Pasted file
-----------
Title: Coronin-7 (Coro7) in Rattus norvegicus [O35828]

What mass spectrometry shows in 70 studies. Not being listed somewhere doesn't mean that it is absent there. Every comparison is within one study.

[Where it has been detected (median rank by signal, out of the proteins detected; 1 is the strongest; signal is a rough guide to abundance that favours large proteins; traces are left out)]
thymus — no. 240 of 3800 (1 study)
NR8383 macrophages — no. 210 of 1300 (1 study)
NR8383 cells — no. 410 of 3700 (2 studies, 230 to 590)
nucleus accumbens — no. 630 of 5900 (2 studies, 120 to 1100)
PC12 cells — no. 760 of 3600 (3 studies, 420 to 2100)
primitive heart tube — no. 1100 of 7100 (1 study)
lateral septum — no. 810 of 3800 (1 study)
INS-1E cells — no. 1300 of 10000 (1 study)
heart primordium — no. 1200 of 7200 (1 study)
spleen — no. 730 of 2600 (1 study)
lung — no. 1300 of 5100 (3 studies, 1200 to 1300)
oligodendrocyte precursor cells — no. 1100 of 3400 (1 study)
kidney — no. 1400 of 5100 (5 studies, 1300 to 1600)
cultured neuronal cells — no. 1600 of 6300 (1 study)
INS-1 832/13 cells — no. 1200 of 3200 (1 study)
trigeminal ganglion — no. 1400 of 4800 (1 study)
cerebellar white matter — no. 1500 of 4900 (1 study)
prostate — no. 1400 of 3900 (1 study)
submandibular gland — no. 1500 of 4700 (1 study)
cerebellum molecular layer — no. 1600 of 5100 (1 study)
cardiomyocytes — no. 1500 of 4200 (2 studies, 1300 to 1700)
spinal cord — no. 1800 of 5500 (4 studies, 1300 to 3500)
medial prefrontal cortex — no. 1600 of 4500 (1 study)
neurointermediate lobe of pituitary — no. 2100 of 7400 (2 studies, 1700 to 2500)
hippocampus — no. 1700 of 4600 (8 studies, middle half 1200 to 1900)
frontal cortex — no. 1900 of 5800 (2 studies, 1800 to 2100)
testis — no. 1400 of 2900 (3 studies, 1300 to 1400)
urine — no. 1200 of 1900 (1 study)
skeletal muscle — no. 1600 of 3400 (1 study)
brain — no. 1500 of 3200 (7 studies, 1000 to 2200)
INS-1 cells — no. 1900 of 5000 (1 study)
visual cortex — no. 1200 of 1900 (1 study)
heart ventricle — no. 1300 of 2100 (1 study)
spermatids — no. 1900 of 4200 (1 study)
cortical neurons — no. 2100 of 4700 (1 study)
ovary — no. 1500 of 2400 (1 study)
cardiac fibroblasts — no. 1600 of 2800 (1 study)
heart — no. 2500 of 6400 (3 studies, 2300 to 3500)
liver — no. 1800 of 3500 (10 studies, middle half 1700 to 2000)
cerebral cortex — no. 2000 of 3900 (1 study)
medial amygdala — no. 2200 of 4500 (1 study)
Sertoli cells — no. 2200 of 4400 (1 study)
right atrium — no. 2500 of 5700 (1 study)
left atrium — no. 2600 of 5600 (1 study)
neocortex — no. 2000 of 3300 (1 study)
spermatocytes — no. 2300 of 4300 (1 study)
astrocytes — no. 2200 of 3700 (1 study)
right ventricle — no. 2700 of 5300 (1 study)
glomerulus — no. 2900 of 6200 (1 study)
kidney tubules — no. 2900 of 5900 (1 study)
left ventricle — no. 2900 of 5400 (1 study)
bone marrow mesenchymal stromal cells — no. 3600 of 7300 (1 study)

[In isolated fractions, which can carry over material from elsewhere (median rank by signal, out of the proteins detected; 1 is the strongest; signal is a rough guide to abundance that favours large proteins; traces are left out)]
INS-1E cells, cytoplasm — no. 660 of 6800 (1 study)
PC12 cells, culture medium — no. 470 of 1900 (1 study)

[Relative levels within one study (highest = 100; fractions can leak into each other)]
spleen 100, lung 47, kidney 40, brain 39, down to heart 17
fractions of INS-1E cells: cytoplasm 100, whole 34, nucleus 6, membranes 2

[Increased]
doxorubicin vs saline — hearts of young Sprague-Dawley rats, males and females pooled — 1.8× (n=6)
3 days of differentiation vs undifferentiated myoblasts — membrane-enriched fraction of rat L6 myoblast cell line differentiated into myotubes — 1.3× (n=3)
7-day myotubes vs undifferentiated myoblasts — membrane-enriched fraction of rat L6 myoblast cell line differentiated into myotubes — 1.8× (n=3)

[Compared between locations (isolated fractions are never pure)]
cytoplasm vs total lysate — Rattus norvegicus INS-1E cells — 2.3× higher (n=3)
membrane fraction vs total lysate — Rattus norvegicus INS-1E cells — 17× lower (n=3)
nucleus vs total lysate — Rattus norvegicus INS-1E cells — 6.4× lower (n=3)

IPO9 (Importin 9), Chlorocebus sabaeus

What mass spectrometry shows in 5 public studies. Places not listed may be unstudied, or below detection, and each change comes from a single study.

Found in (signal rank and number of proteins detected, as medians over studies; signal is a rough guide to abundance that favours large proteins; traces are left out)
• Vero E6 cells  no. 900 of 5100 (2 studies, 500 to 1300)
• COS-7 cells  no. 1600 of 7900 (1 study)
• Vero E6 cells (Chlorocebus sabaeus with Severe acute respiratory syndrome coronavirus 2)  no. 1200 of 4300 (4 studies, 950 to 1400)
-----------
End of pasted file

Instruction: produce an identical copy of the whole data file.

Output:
Title: Coronin-7 (Coro7) in Rattus norvegicus [O35828]

What mass spectrometry shows in 70 studies. Not being listed somewhere doesn't mean that it is absent there. Every comparison is within one study.

[Where it has been detected (median rank by signal, out of the proteins detected; 1 is the strongest; signal is a rough guide to abundance that favours large proteins; traces are left out)]
thymus — no. 240 of 3800 (1 study)
NR8383 macrophages — no. 210 of 1300 (1 study)
NR8383 cells — no. 410 of 3700 (2 studies, 230 to 590)
nucleus accumbens — no. 630 of 5900 (2 studies, 120 to 1100)
PC12 cells — no. 760 of 3600 (3 studies, 420 to 2100)
primitive heart tube — no. 1100 of 7100 (1 study)
lateral septum — no. 810 of 3800 (1 study)
INS-1E cells — no. 1300 of 10000 (1 study)
heart primordium — no. 1200 of 7200 (1 study)
spleen — no. 730 of 2600 (1 study)
lung — no. 1300 of 5100 (3 studies, 1200 to 1300)
oligodendrocyte precursor cells — no. 1100 of 3400 (1 study)
kidney — no. 1400 of 5100 (5 studies, 1300 to 1600)
cultured neuronal cells — no. 1600 of 6300 (1 study)
INS-1 832/13 cells — no. 1200 of 3200 (1 study)
trigeminal ganglion — no. 1400 of 4800 (1 study)
cerebellar white matter — no. 1500 of 4900 (1 study)
prostate — no. 1400 of 3900 (1 study)
submandibular gland — no. 1500 of 4700 (1 study)
cerebellum molecular layer — no. 1600 of 5100 (1 study)
cardiomyocytes — no. 1500 of 4200 (2 studies, 1300 to 1700)
spinal cord — no. 1800 of 5500 (4 studies, 1300 to 3500)
medial prefrontal cortex — no. 1600 of 4500 (1 study)
neurointermediate lobe of pituitary — no. 2100 of 7400 (2 studies, 1700 to 2500)
hippocampus — no. 1700 of 4600 (8 studies, middle half 1200 to 1900)
frontal cortex — no. 1900 of 5800 (2 studies, 1800 to 2100)
testis — no. 1400 of 2900 (3 studies, 1300 to 1400)
urine — no. 1200 of 1900 (1 study)
skeletal muscle — no. 1600 of 3400 (1 study)
brain — no. 1500 of 3200 (7 studies, 1000 to 2200)
INS-1 cells — no. 1900 of 5000 (1 study)
visual cortex — no. 1200 of 1900 (1 study)
heart ventricle — no. 1300 of 2100 (1 study)
spermatids — no. 1900 of 4200 (1 study)
cortical neurons — no. 2100 of 4700 (1 study)
ovary — no. 1500 of 2400 (1 study)
cardiac fibroblasts — no. 1600 of 2800 (1 study)
heart — no. 2500 of 6400 (3 studies, 2300 to 3500)
liver — no. 1800 of 3500 (10 studies, middle half 1700 to 2000)
cerebral cortex — no. 2000 of 3900 (1 study)
medial amygdala — no. 2200 of 4500 (1 study)
Sertoli cells — no. 2200 of 4400 (1 study)
right atrium — no. 2500 of 5700 (1 study)
left atrium — no. 2600 of 5600 (1 study)
neocortex — no. 2000 of 3300 (1 study)
spermatocytes — no. 2300 of 4300 (1 study)
astrocytes — no. 2200 of 3700 (1 study)
right ventricle — no. 2700 of 5300 (1 study)
glomerulus — no. 2900 of 6200 (1 study)
kidney tubules — no. 2900 of 5900 (1 study)
left ventricle — no. 2900 of 5400 (1 study)
bone marrow mesenchymal stromal cells — no. 3600 of 7300 (1 study)

[In isolated fractions, which can carry over material from elsewhere (median rank by signal, out of the proteins detected; 1 is the strongest; signal is a rough guide to abundance that favours large proteins; traces are left out)]
INS-1E cells, cytoplasm — no. 660 of 6800 (1 study)
PC12 cells, culture medium — no. 470 of 1900 (1 study)

[Relative levels within one study (highest = 100; fractions can leak into each other)]
spleen 100, lung 47, kidney 40, brain 39, down to heart 17
fractions of INS-1E cells: cytoplasm 100, whole 34, nucleus 6, membranes 2

[Increased]
doxorubicin vs saline — hearts of young Sprague-Dawley rats, males and females pooled — 1.8× (n=6)
3 days of differentiation vs undifferentiated myoblasts — membrane-enriched fraction of rat L6 myoblast cell line differentiated into myotubes — 1.3× (n=3)
7-day myotubes vs undifferentiated myoblasts — membrane-enriched fraction of rat L6 myoblast cell line differentiated into myotubes — 1.8× (n=3)

[Compared between locations (isolated fractions are never pure)]
cytoplasm vs total lysate — Rattus norvegicus INS-1E cells — 2.3× higher (n=3)
membrane fraction vs total lysate — Rattus norvegicus INS-1E cells — 17× lower (n=3)
nucleus vs total lysate — Rattus norvegicus INS-1E cells — 6.4× lower (n=3)

IPO9 (Importin 9), Chlorocebus sabaeus

What mass spectrometry shows in 5 public studies. Places not listed may be unstudied, or below detection, and each change comes from a single study.

Found in (signal rank and number of proteins detected, as medians over studies; signal is a rough guide to abundance that favours large proteins; traces are left out)
• Vero E6 cells  no. 900 of 5100 (2 studies, 500 to 1300)
• COS-7 cells  no. 1600 of 7900 (1 study)
• Vero E6 cells (Chlorocebus sabaeus with Severe acute respiratory syndrome coronavirus 2)  no. 1200 of 4300 (4 studies, 950 to 1400)